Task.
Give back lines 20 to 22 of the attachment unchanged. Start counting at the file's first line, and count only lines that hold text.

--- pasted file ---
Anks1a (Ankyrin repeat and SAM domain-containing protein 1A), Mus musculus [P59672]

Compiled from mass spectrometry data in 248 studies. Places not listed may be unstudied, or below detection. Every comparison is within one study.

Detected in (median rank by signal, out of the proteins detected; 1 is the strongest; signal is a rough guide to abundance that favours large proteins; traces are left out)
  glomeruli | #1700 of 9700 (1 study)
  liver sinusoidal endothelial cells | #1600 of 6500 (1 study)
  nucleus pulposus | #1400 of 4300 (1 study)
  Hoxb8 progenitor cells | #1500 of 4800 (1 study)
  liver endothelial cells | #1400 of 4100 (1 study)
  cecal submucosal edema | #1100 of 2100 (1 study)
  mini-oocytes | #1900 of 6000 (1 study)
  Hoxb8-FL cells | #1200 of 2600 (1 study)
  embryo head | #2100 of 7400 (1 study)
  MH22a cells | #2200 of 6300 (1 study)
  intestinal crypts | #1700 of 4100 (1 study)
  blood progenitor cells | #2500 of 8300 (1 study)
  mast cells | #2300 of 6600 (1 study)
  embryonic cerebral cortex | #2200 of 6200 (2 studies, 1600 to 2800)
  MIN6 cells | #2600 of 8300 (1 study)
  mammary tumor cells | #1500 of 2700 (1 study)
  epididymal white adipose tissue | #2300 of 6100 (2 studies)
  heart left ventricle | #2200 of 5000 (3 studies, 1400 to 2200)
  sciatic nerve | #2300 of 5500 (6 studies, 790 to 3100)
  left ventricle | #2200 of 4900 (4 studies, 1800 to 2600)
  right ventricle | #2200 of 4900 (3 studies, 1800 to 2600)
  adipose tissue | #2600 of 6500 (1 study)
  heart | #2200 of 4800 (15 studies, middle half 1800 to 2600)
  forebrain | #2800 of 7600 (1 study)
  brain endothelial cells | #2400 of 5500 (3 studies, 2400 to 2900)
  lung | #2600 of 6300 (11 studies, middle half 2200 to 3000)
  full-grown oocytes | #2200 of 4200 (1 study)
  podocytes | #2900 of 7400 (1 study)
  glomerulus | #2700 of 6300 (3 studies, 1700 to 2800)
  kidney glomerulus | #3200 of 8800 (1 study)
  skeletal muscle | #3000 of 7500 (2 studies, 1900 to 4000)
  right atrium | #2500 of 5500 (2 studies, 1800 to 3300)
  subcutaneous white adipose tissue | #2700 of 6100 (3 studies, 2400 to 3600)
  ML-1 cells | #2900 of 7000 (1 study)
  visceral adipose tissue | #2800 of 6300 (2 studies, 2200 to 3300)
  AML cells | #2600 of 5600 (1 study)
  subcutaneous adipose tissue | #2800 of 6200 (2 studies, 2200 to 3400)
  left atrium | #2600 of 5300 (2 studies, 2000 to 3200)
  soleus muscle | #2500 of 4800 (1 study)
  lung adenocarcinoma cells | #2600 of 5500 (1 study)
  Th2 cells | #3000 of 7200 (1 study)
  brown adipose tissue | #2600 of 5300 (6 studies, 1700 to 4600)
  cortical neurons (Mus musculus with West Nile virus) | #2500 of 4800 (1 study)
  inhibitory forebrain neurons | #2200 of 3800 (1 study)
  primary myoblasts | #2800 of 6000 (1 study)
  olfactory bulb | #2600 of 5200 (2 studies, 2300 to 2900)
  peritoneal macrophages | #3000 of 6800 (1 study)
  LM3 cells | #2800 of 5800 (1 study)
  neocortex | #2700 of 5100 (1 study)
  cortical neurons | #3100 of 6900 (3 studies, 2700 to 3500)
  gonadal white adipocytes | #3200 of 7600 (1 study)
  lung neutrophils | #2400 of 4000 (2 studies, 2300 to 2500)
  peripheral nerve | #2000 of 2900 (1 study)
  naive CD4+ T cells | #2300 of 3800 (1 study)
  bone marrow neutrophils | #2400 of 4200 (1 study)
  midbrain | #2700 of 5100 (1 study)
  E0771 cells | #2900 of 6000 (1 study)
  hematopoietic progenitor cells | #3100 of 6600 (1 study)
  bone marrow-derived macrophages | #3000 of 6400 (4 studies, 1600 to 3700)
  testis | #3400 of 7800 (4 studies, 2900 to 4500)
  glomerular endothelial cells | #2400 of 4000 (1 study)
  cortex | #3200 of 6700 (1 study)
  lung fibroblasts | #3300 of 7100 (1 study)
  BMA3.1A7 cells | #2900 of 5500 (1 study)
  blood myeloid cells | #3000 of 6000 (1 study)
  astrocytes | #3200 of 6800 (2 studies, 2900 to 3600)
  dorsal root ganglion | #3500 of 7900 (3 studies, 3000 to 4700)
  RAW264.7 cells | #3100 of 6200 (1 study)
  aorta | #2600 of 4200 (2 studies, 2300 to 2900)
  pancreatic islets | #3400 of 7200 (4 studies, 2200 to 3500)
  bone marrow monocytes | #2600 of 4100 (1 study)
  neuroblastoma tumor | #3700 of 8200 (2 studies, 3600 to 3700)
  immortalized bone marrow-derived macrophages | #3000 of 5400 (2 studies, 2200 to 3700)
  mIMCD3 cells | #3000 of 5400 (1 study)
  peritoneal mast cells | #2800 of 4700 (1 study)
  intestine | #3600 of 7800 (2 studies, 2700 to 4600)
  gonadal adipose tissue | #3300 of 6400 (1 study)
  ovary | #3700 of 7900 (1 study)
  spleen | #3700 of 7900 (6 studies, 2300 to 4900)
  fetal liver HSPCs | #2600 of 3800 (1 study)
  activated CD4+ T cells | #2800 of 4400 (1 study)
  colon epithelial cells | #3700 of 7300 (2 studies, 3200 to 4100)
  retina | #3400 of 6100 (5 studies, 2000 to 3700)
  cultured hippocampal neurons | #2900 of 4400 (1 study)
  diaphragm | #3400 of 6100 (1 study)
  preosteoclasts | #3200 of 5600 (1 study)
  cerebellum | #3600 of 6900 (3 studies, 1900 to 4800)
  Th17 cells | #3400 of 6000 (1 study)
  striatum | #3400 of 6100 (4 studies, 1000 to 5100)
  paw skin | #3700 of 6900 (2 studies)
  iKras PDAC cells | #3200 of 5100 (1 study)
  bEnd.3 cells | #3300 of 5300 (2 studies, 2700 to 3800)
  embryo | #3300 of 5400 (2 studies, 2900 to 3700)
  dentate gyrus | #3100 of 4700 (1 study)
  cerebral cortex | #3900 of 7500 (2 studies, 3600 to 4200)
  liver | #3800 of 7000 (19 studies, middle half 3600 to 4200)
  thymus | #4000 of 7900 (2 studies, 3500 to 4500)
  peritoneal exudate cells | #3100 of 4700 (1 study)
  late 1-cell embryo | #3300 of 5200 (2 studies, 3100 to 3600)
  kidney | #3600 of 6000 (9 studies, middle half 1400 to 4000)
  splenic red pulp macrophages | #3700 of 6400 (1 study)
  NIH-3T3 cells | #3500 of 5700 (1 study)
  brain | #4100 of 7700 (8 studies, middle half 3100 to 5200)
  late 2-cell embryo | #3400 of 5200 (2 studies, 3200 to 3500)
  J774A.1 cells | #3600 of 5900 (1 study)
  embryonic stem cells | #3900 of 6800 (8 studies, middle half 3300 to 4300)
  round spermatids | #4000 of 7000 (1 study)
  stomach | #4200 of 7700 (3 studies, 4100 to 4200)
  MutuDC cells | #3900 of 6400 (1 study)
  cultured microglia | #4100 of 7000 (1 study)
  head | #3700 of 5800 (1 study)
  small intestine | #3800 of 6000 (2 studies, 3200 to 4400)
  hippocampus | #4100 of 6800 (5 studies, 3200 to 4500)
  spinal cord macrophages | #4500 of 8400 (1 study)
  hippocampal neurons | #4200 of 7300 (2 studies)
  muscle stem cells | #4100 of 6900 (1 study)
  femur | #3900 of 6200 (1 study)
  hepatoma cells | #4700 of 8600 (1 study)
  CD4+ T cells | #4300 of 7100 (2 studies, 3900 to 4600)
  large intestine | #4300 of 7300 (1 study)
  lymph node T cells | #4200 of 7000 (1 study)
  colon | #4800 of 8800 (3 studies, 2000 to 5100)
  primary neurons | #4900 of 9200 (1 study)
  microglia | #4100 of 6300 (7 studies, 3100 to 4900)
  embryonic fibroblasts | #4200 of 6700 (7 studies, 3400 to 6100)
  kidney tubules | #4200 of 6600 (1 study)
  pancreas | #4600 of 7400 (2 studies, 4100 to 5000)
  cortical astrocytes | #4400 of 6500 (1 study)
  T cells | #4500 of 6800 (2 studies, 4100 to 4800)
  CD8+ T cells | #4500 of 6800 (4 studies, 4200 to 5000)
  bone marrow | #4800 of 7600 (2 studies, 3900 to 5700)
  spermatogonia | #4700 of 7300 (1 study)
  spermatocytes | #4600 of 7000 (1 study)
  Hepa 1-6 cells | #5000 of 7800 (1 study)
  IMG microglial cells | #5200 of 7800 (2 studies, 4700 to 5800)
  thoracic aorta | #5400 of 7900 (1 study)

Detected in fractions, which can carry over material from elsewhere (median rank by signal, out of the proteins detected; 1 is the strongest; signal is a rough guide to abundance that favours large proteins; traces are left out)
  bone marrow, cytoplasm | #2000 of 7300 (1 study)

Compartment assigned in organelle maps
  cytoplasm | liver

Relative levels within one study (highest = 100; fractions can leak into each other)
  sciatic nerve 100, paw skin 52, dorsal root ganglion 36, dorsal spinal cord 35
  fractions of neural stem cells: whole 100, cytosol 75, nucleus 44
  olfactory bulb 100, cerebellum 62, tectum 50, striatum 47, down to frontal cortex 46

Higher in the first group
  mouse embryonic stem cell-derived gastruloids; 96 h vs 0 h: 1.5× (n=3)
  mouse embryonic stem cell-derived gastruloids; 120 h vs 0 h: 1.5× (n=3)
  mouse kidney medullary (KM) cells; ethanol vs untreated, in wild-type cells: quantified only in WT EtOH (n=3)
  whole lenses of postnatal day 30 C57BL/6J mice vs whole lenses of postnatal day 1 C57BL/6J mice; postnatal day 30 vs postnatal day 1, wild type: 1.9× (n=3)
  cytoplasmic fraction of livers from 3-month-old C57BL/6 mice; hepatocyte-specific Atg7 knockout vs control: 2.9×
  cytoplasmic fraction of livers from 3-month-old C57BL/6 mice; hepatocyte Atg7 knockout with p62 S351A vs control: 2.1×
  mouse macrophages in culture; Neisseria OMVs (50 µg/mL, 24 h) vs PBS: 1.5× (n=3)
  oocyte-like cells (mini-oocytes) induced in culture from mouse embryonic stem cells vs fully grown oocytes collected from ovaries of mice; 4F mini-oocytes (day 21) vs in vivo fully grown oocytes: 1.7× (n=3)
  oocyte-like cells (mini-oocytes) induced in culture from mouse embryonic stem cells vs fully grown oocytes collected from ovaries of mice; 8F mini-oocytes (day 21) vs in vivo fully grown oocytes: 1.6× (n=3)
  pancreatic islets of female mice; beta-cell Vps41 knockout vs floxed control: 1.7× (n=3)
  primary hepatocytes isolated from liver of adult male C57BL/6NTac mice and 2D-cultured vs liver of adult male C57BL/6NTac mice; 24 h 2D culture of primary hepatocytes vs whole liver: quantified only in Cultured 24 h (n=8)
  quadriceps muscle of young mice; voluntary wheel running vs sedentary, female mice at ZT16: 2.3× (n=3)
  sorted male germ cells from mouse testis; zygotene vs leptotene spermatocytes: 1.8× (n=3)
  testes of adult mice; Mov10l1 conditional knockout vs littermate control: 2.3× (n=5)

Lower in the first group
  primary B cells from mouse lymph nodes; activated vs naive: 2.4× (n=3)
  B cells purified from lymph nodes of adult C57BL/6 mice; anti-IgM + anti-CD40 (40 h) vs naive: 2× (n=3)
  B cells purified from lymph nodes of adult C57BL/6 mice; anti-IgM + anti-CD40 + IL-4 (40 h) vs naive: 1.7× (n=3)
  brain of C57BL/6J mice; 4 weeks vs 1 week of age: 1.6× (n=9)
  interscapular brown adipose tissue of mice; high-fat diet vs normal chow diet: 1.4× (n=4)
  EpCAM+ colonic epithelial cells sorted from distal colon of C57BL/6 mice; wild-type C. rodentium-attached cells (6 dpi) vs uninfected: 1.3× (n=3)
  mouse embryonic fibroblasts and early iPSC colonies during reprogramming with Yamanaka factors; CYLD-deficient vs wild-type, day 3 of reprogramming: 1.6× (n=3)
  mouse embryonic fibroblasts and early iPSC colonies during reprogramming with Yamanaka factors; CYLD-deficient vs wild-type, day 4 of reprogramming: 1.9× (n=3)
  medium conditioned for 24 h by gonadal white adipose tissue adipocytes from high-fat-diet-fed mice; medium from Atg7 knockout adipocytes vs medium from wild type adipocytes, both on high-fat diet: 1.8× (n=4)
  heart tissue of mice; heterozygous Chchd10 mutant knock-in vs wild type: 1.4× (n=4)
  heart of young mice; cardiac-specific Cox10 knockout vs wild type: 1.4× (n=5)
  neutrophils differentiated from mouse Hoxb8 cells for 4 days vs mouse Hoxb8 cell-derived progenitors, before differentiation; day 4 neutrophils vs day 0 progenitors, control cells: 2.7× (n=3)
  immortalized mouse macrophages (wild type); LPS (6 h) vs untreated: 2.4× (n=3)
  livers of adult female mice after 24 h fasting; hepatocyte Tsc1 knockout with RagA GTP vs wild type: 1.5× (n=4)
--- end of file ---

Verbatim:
  epididymal white adipose tissue | #2300 of 6100 (2 studies)
  heart left ventricle | #2200 of 5000 (3 studies, 1400 to 2200)
  sciatic nerve | #2300 of 5500 (6 studies, 790 to 3100)